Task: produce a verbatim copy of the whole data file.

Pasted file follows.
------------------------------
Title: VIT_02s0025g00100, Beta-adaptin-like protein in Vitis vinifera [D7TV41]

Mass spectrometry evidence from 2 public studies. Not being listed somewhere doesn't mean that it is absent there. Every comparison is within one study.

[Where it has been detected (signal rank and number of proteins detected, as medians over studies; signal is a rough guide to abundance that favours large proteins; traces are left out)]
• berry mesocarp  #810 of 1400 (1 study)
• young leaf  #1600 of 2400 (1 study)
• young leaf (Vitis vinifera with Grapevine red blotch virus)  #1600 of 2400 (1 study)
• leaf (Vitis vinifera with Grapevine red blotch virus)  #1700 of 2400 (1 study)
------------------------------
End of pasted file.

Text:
Title: VIT_02s0025g00100, Beta-adaptin-like protein in Vitis vinifera [D7TV41]

Mass spectrometry evidence from 2 public studies. Not being listed somewhere doesn't mean that it is absent there. Every comparison is within one study.

[Where it has been detected (signal rank and number of proteins detected, as medians over studies; signal is a rough guide to abundance that favours large proteins; traces are left out)]
• berry mesocarp  #810 of 1400 (1 study)
• young leaf  #1600 of 2400 (1 study)
• young leaf (Vitis vinifera with Grapevine red blotch virus)  #1600 of 2400 (1 study)
• leaf (Vitis vinifera with Grapevine red blotch virus)  #1700 of 2400 (1 study)